Inside the new Toronto Sport Club, a 30,000-square-foot, member’s-only sports bar specifically designed for physical distancing

Inside the new Toronto Sport Club, a 30,000-square-foot, member’s-only sports bar specifically designed for physical distancing

At the beginning of July, veteran sports pro Ted Warner, a former director of sponsorships for Tennis Canada, got a call from Jenny Andonov, who runs corporate sales at the Toronto Event Centre. The historic Beaux-Arts structure, built in 1907 and known for its 60-foot-high crystal dome, was originally the Horticultural Building at Exhibition Place  The venue had been sitting empty due to Covid event restrictions, and Andonov wanted to transform it into a physically distanced sports club to provide Torontonians with the energy they used to find at stadiums or Jurassic Park. Warner loved the idea and signed on as VP of sales and partnerships, with the goal of creating a sports fans’ paradise that had all the proper health and safety measures in place from the jump. Now, the Toronto Sport Club is the city’s newest spot for fans to wine and dine while watching the games on dozens of hi-def screens—all from a safe physical distance, of course.

The Event Centre’s greatest asset is its mammoth size: at a whopping 30,000 square feet, it has a normal-times capacity of around 3,000 people. The club has capitalized on all that space, capping the number of people who can be inside at approximately 300 people. Romanov Romanov Architects were hired to map out the club and make sure all the tables were six feet apart at minimum, with proper room for navigating between tables and accessing washrooms, entrances and exits. They also built physical-distancing signage into the design. Government regulations allow for up to 10 people at a table, but the club decided to limit parties to six to optimize members’ comfort. The layout took about two weeks to design, and some tables were removed to prevent crowding. Unlike restaurants, which often have to block off every other booth to create space, the club’s footprint is big enough that they could simply place the tables far apart. Warner says it’s a stark contrast to some of the packed patios across the city—many of the club’s tables are separated by as much as 12 feet. The team even consulted with Toronto Public Health to ensure that everything was compliant.

To keep the crowds down, the club is members-only: fans can opt for either a platinum membership, which costs $15,000 and secures them a table every Saturday night and access to every game and premium event; or gold, which is $10,000 and includes access to a booth every other Saturday night. Both packages also include perks like valet parking and concierge services. “It’s not the same as being at a live game, but this is the next best thing right now,” Warner says. Here’s a sneak peek inside the splashy new club:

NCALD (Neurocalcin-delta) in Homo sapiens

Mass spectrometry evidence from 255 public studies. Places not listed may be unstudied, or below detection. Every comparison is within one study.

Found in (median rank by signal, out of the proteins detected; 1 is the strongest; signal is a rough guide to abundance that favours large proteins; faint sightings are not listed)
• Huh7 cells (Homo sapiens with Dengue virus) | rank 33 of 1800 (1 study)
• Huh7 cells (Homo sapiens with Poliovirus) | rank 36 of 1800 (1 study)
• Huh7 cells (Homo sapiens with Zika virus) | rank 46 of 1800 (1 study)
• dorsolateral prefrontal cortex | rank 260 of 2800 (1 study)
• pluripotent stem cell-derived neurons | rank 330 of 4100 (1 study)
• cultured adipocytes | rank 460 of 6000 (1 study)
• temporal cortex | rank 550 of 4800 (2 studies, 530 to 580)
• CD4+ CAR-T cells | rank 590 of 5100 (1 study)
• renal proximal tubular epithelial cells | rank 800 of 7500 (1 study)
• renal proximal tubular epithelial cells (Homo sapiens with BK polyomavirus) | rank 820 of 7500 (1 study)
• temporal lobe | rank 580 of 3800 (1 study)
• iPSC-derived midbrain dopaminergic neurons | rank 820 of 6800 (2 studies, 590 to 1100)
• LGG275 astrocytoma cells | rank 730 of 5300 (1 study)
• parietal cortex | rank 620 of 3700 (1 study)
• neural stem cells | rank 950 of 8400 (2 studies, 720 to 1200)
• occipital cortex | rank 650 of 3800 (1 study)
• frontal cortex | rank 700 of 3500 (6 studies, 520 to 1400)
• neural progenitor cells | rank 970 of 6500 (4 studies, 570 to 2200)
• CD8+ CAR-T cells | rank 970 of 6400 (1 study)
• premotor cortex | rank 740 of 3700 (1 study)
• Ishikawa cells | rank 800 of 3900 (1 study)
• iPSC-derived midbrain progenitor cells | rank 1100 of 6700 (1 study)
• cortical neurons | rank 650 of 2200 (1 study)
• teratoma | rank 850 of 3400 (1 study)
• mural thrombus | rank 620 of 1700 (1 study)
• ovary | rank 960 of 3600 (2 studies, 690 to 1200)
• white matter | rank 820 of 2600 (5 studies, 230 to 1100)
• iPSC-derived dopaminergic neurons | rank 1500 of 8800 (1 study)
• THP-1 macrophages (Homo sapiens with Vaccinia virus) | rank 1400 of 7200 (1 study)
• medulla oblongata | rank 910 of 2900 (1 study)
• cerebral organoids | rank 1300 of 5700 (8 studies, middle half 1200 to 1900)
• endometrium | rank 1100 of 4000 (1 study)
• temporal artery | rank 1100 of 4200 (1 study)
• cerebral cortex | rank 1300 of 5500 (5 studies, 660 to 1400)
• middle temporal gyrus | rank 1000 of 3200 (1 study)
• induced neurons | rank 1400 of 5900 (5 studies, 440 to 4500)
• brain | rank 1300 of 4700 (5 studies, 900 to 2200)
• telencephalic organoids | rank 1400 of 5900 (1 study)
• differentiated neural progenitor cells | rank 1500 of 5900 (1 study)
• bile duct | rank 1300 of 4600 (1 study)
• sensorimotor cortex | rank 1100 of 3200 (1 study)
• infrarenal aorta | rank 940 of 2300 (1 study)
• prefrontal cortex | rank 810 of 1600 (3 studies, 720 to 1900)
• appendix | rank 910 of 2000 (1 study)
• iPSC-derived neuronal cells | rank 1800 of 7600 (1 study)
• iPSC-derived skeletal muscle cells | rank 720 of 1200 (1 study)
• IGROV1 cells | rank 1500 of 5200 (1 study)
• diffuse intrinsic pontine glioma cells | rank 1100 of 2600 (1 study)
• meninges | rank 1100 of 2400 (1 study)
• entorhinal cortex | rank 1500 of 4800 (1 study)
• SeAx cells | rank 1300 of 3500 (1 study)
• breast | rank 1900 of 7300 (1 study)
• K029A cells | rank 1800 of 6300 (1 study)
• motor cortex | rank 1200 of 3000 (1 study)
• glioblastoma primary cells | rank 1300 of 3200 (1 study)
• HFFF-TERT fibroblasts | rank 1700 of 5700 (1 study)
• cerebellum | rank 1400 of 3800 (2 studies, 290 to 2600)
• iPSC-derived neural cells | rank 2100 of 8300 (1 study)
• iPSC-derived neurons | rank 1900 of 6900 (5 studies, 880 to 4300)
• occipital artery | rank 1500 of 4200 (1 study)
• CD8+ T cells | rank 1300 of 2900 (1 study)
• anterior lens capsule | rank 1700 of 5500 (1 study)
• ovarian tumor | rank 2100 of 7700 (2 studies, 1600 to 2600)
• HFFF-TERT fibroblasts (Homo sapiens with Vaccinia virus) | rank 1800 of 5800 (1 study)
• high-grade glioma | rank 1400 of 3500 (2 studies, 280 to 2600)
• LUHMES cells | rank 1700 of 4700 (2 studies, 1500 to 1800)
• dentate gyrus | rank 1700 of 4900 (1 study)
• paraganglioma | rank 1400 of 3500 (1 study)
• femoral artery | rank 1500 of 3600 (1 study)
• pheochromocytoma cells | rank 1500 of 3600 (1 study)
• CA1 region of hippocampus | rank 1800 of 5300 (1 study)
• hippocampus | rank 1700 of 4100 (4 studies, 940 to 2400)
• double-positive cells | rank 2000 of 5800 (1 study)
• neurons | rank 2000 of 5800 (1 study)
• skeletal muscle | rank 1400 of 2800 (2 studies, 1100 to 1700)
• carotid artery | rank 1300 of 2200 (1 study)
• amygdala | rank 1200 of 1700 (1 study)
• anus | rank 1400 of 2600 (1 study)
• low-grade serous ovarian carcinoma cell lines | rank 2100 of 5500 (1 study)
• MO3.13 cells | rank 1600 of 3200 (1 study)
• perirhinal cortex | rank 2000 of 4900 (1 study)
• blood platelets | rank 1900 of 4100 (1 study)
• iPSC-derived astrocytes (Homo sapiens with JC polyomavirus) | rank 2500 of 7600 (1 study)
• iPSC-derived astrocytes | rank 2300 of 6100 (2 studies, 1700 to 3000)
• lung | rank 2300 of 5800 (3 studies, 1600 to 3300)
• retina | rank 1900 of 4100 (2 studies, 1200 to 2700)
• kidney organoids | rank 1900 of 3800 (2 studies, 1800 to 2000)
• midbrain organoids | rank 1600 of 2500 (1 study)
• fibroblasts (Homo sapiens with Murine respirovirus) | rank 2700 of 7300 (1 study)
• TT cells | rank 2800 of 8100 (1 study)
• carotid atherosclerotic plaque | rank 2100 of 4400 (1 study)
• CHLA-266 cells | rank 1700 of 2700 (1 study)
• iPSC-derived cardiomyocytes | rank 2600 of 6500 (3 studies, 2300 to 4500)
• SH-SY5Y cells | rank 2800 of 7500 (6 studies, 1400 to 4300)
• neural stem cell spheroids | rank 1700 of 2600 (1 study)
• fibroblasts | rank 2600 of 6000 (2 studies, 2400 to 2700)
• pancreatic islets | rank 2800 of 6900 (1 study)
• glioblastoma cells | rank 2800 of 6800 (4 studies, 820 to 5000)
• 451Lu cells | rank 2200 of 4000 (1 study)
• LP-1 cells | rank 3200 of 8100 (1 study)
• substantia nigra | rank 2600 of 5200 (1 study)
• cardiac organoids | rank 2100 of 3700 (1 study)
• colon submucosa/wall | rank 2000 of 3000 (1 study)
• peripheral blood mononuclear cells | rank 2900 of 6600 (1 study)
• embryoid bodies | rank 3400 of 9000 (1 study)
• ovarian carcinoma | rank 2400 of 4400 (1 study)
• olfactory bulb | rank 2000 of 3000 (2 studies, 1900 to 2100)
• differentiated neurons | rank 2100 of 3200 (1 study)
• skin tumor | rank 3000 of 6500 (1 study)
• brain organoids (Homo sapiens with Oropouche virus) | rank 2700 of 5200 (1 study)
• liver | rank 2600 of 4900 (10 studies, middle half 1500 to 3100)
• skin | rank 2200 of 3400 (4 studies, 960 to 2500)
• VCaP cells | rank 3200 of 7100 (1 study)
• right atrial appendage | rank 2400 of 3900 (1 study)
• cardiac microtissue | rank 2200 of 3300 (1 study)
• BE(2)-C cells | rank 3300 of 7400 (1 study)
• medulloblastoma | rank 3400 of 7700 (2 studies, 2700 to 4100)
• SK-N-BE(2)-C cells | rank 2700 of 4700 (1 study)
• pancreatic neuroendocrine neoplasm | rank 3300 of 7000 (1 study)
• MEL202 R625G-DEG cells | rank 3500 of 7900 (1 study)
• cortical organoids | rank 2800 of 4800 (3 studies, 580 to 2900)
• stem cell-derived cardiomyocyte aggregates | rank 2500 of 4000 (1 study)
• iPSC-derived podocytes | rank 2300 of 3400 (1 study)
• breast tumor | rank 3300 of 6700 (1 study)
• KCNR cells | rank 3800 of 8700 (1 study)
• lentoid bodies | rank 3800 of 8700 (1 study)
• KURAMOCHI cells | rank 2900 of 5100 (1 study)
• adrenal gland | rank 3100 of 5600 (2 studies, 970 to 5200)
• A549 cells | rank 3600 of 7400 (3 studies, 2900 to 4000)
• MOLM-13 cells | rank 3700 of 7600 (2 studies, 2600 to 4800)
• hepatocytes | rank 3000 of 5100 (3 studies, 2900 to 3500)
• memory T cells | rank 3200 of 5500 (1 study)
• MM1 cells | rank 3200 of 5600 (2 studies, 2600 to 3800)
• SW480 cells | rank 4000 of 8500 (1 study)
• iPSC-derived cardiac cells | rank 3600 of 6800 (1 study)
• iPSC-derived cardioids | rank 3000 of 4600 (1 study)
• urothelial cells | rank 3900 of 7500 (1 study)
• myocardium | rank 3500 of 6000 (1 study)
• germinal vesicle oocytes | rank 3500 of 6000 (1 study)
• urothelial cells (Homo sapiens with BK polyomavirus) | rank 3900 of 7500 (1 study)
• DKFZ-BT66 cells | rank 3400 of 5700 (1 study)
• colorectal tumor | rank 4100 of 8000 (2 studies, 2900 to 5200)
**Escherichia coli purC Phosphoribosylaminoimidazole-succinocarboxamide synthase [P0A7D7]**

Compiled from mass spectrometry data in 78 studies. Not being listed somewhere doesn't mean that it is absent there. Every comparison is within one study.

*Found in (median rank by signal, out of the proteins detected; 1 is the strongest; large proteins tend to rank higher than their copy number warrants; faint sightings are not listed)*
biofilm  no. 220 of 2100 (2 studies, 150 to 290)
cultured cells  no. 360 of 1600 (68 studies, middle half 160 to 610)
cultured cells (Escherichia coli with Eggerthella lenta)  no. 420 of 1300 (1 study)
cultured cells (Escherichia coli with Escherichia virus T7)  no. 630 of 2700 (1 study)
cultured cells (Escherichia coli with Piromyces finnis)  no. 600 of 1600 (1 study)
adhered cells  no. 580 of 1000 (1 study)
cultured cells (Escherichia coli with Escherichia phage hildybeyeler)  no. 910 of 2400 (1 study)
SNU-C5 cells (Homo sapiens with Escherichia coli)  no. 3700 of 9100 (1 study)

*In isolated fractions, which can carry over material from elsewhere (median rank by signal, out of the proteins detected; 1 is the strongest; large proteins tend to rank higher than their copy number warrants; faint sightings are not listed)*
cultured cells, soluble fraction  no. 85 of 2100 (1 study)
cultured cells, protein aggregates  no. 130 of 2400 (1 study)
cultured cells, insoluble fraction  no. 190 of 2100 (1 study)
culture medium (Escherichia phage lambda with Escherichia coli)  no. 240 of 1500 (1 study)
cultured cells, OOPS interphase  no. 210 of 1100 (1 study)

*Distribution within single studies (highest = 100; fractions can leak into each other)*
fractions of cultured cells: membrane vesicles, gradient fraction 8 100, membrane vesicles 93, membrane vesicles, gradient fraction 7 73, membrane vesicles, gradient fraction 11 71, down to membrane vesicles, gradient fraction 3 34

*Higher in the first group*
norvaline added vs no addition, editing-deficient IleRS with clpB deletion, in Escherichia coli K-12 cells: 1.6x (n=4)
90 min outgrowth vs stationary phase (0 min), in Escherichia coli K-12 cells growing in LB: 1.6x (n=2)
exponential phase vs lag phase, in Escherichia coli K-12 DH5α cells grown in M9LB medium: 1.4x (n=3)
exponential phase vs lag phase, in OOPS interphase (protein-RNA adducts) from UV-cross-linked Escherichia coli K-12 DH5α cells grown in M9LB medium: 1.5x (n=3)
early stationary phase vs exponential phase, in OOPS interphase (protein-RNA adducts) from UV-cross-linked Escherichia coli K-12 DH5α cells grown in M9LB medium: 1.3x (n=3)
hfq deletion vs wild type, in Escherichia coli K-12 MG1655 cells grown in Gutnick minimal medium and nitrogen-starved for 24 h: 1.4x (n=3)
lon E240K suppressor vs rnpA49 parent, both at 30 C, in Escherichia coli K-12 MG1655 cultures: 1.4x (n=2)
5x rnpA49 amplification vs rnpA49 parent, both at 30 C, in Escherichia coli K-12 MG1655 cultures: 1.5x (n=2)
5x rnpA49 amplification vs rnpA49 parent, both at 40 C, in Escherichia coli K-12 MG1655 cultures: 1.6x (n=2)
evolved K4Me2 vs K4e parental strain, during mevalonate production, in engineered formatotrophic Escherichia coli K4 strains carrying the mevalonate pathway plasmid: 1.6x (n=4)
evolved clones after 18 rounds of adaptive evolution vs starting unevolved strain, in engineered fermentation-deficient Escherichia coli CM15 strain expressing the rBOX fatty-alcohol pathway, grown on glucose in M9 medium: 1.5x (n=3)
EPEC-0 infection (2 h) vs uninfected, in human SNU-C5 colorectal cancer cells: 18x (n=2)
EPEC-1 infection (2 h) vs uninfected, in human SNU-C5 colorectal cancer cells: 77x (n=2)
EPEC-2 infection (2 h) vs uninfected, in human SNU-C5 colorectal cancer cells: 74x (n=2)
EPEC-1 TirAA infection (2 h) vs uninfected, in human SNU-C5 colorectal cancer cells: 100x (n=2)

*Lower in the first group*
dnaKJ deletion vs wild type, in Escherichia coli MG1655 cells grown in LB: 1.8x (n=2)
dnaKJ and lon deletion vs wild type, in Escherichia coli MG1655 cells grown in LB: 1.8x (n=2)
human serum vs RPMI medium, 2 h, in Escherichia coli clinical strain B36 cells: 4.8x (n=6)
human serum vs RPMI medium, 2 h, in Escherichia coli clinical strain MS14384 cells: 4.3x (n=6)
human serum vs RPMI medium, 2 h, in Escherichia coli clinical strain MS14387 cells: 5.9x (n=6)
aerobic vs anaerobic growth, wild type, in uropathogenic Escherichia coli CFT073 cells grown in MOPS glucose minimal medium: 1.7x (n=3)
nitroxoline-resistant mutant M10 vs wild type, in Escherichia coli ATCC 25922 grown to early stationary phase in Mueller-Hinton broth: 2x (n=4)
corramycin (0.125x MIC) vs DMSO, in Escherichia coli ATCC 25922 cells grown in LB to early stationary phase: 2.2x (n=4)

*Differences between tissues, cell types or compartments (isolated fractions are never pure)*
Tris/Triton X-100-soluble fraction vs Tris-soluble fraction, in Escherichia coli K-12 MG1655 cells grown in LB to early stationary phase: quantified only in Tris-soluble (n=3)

The Toronto Sport Club opened on August 1 at Exhibition Space. The historic venue features a 60-foot-high crystal dome, 27-foot ceilings, and plenty of enormous TV and projection screens for fans to take in the game.


From idea to execution, the club came to life in about five weeks. On opening night, there were 22 tables full of NBA fans ready to watch the Raptors’ first game in months, against LeBron James and the Lakers. “People were just ecstatic. They felt comfortable being out and with everything that we were doing,” Warner says. The next day, people showed up again to watch the Leafs.


The club currently has 25 members, who have come out to watch Raptors battle it out with the Lakers, Magic, Grizzlies and Bucks, and see the Leafs take on the Blue Jackets.


Behind each group is a large serving table, which leaves room on the dining tables for bottles of wine, appetizers and, most importantly, hand sanitizer. 


The menu includes classic pub fare like sliders, cauliflower popcorn, tacos and grilled chicken skewers.


There’s also an old-fashioned shrimp cocktail.


One of the menu’s signature items is Terry’s Platter, which comes with a Tomahawk steak, a ribeye and a medallion. The platter is named after one of the club’s members. After visiting one evening with his three friends, he devoured the largest steak platter available and informed the club that it wasn’t enough meat. When he returned the next day, he was pleased to discover the platter had been upgraded with an extra Tomahawk steak, more sides and his name. 


Temperature checks are mandatory for all club-goers and staff when they enter the venue, and everyone must wear masks inside when they’re not at their tables.


The club started with a team of approximately 50 servers. Now, including bussers, kitchen staff, and security, there are about 100 people on staff. Employees all wear clear masks so they can still be friendly and welcoming toward members. “To have a smile on your face, and to see that smile is huge. We felt it was necessary to provide the hospitality that people like,” he says.

Toronto Sport Club, 15 Saskatchewan Rd., 416-595-5554.